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Vail Resorts has received notice of violation and a cease and desist order in the wake of a spill last year from part of the Vail Mountain snowmaking system that ultimately resulted in a fish kill in Gore Creek.
The Colorado Department of Public Health and Environment issued the notice Monday, which outlines the incident, and orders ways to correct the problem.
The spill from a portion of the snowmaking system began the afternoon of Sept. 17, and ended the morning of Sept. 20. The spill ultimately resulted in about 2 million gallons of water flowing into Mill and Gore creeks.
In a Sept. 21 investigation, Colorado Parks and Wildlife found water with a “bluish-white” tint where the system flowed into Mill Creek at a culvert near Vail’s Pirate Ship Park. The spill was visible on Gore Creek to a site just downstream of the Willow Bridge in Vail Village.
The investigation discovered 120 dead fish. The investigation revealed dead algae and dead macroinvertebrates including worms and stoneflies.
According to the report, water in the snowmaking pond had been treated with a “granular copper-based algaecide.” In addition, the potable water flowing into the pond is treated with chlorine.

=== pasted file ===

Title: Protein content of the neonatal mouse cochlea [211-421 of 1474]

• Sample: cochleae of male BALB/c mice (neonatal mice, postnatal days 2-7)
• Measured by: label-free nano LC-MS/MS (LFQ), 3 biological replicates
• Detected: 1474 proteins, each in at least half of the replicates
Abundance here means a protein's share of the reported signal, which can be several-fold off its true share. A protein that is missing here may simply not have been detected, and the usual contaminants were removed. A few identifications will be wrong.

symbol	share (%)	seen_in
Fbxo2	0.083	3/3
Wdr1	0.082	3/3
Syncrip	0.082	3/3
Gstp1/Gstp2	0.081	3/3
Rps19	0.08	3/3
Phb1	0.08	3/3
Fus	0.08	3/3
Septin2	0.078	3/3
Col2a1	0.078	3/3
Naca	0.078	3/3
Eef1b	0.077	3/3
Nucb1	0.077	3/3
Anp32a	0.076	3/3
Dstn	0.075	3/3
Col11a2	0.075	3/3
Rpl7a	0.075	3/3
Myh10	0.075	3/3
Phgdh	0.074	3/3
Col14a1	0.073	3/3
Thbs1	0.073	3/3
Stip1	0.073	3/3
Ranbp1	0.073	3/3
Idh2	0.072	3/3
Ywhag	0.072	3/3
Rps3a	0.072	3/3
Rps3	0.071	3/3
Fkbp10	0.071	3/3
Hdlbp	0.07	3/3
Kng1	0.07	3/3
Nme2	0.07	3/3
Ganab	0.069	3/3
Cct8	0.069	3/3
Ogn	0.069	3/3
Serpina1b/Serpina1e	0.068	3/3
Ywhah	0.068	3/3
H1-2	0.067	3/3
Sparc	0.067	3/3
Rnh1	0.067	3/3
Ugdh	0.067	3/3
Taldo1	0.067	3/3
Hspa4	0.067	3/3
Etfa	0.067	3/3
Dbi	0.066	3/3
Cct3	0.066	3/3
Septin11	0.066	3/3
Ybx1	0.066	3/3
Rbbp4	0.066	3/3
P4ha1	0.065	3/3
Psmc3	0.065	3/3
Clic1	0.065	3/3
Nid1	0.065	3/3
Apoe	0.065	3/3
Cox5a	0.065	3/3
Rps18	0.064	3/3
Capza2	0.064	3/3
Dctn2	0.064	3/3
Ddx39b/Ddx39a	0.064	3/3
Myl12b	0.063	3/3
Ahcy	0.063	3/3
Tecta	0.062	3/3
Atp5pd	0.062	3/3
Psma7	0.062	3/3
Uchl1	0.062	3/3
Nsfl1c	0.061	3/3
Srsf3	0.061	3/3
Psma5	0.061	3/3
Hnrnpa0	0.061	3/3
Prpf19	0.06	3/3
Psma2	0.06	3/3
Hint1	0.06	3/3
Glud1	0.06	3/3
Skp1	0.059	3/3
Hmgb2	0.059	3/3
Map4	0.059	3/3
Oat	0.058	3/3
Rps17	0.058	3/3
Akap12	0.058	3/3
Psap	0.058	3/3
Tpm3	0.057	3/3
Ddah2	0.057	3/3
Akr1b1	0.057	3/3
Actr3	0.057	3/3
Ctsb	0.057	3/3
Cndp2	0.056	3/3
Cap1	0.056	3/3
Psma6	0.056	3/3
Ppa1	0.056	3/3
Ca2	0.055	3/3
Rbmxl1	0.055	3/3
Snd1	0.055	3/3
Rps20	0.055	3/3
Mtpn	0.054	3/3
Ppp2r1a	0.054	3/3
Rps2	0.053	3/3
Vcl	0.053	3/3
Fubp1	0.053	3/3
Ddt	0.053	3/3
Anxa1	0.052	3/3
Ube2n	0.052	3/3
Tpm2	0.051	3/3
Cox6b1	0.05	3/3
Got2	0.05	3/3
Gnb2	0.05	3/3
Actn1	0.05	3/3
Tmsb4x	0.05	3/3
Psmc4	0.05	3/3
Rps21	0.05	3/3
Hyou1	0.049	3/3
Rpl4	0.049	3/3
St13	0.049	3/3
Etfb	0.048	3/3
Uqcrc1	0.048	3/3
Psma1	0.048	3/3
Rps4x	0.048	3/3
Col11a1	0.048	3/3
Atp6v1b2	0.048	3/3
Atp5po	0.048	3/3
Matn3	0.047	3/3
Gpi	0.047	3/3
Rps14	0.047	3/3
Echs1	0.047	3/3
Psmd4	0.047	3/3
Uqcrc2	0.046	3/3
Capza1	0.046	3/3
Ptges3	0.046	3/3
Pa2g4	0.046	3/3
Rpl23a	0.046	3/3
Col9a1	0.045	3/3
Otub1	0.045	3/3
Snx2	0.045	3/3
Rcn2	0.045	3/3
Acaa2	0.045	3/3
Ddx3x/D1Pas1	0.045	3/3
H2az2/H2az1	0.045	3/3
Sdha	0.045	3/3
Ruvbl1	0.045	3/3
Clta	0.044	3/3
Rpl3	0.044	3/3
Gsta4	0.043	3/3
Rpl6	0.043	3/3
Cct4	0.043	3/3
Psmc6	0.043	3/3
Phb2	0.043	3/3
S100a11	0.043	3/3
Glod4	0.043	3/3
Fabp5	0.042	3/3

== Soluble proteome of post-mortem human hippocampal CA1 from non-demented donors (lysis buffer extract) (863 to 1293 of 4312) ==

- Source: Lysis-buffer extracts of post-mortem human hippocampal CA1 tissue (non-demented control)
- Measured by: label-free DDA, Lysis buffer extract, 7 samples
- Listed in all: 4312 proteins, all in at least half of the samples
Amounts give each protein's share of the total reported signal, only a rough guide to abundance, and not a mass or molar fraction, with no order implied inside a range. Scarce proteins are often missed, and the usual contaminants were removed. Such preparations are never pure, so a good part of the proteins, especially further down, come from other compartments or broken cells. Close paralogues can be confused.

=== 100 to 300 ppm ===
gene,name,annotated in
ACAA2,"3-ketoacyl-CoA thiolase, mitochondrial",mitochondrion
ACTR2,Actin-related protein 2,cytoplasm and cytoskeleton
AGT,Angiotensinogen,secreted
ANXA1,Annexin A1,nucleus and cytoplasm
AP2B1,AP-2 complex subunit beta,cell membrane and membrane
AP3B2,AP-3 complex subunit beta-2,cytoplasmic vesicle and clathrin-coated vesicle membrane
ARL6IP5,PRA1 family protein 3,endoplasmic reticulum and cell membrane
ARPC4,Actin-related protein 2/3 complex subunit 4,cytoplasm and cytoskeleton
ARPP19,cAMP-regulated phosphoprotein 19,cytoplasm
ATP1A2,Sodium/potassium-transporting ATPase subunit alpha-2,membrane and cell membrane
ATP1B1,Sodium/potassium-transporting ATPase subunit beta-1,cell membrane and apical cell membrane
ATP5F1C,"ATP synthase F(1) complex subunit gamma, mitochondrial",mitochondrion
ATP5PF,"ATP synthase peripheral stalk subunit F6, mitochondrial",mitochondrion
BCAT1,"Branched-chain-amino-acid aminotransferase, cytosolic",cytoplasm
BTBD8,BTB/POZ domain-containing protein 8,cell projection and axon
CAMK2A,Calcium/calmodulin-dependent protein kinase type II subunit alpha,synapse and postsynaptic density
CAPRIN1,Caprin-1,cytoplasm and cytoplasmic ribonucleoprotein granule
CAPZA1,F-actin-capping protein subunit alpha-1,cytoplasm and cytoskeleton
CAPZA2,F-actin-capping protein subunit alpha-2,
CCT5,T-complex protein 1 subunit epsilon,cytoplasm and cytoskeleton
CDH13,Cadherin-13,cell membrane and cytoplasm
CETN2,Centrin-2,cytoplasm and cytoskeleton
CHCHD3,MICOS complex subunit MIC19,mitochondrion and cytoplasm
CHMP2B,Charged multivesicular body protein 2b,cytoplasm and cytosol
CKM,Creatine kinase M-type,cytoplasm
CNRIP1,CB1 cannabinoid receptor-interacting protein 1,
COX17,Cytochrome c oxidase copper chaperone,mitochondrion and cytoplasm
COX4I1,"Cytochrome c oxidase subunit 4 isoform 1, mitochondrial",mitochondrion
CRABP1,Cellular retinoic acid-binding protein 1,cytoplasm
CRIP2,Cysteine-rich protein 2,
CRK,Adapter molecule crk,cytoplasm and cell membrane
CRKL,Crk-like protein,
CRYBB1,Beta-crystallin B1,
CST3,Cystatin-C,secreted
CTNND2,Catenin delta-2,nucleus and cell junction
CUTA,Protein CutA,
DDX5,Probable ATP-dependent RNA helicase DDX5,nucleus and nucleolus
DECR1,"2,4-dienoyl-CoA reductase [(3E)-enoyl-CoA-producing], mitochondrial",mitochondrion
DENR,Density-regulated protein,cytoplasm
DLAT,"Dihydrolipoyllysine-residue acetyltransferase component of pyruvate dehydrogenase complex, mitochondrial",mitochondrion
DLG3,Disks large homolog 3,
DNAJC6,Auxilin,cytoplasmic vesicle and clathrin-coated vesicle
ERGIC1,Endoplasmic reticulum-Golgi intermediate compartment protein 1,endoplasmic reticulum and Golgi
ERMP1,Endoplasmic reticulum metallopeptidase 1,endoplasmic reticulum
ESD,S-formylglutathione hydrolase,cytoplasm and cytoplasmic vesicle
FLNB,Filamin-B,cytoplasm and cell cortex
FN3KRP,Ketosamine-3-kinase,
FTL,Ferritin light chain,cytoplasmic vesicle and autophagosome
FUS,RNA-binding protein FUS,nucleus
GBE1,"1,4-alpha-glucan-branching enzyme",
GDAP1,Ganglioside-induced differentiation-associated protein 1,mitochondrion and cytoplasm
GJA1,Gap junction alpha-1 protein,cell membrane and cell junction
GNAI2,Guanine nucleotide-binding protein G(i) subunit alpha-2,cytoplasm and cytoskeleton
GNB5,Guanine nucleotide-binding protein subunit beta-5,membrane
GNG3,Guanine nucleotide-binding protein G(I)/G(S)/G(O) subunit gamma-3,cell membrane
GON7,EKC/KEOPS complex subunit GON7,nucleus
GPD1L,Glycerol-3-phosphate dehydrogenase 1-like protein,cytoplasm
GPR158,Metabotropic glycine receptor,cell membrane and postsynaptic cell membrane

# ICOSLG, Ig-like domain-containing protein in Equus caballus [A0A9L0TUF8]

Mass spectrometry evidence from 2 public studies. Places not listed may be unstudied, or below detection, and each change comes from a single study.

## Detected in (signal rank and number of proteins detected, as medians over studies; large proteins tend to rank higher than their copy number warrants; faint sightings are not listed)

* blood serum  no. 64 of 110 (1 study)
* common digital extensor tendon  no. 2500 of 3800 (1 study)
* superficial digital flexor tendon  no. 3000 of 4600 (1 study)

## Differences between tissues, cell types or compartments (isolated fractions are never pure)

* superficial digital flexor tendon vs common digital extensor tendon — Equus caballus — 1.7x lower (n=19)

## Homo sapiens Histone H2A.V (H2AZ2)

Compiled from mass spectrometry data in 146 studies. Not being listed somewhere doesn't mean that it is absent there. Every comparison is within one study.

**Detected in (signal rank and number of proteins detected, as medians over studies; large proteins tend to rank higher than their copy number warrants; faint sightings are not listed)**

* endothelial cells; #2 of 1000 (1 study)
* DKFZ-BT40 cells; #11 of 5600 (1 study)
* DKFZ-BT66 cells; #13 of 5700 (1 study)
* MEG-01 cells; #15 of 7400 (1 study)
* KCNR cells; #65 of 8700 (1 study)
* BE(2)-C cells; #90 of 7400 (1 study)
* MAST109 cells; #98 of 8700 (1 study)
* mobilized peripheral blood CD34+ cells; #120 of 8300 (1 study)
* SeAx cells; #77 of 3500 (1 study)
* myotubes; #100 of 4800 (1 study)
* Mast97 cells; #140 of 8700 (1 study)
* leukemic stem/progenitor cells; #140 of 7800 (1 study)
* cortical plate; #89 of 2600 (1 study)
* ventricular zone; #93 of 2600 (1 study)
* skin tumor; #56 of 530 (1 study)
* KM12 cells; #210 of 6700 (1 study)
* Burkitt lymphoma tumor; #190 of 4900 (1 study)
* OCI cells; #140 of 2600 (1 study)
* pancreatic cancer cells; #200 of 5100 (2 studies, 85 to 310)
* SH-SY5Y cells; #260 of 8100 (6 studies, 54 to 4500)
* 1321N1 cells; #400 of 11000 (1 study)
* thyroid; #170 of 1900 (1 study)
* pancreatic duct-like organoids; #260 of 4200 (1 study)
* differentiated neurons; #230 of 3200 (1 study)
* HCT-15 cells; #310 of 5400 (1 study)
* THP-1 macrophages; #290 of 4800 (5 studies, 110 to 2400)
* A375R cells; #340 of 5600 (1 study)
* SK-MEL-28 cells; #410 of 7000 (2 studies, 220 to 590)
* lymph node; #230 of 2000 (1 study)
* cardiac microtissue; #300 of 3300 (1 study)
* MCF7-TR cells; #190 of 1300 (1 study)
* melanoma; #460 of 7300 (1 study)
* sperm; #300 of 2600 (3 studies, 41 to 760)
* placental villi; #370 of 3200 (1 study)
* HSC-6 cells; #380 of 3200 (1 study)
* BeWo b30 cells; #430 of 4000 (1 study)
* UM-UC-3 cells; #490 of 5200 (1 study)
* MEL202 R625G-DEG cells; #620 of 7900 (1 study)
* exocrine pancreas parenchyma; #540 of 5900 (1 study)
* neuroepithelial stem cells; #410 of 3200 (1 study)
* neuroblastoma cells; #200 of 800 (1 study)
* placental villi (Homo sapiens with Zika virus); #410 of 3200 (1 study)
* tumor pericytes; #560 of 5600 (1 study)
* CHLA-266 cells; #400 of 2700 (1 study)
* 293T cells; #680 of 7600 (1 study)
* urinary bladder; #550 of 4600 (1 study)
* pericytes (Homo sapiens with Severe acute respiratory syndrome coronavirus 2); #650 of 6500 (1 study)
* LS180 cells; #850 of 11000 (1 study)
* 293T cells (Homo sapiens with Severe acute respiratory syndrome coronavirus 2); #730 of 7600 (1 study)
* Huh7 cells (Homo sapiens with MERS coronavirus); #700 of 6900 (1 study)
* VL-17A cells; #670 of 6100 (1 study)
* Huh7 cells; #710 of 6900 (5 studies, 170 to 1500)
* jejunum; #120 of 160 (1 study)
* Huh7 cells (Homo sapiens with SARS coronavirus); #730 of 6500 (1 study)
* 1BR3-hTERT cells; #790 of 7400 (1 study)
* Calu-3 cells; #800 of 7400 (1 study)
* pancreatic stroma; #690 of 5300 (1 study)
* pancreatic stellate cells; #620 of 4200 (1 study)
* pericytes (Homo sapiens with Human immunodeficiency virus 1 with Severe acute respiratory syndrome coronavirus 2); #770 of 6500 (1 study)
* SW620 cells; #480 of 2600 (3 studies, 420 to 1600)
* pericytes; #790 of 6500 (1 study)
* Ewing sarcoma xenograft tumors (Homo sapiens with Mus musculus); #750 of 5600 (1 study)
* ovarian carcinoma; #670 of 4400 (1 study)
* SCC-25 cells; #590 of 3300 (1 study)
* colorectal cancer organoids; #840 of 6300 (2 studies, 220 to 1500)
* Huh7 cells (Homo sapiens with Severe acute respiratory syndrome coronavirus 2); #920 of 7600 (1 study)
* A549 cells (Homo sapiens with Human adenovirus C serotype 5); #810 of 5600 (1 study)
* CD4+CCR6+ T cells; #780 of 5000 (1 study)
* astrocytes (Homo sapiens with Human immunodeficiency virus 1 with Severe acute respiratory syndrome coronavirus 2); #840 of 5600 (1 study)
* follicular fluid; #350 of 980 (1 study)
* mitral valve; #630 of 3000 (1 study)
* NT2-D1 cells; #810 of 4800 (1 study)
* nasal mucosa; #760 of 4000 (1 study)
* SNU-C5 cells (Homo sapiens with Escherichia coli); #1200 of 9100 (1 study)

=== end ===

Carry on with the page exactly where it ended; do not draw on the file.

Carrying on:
The report refers to Vail Resorts as “Vail Corporation,” and notes that the spill qualifies as a “discharge of pollutants,” and that the company doesn’t have permits for any such discharge into Mill Creek.
The notice also includes several steps of “required corrective action” including:
- Develop and implement an operations and maintenance plan for management of its snowmaking system, and submit that plan to the state.
- That plan needs to include who will be notified whenever the company intends to drain the system.
- The plan needs to include details of a procedure for how the system will be drained to ensure all the valves and other parts of the system are in their proper positions.
- A sampling plan will be required, along with a plan for sampling water to ensure there are no harmful effects to Mill and Gore creeks.
The order states that Vail Corporation must answer the findings and submit an answer within 30 days.
Vail Resorts replied to the notice with the following statement:
“Vail Mountain provided a comprehensive response to (the Colorado Department of Public Health and Environment) regarding the circumstances of the accidental discharge last fall which included immediate measures to ensure that the potable water discharge would not happen again in the future, and we continue to cooperate with (the department) on this matter. We are still awaiting a final Colorado Parks and Wildlife report on the cause of the fish kill that occurred in Mill Creek at the time of the discharge.”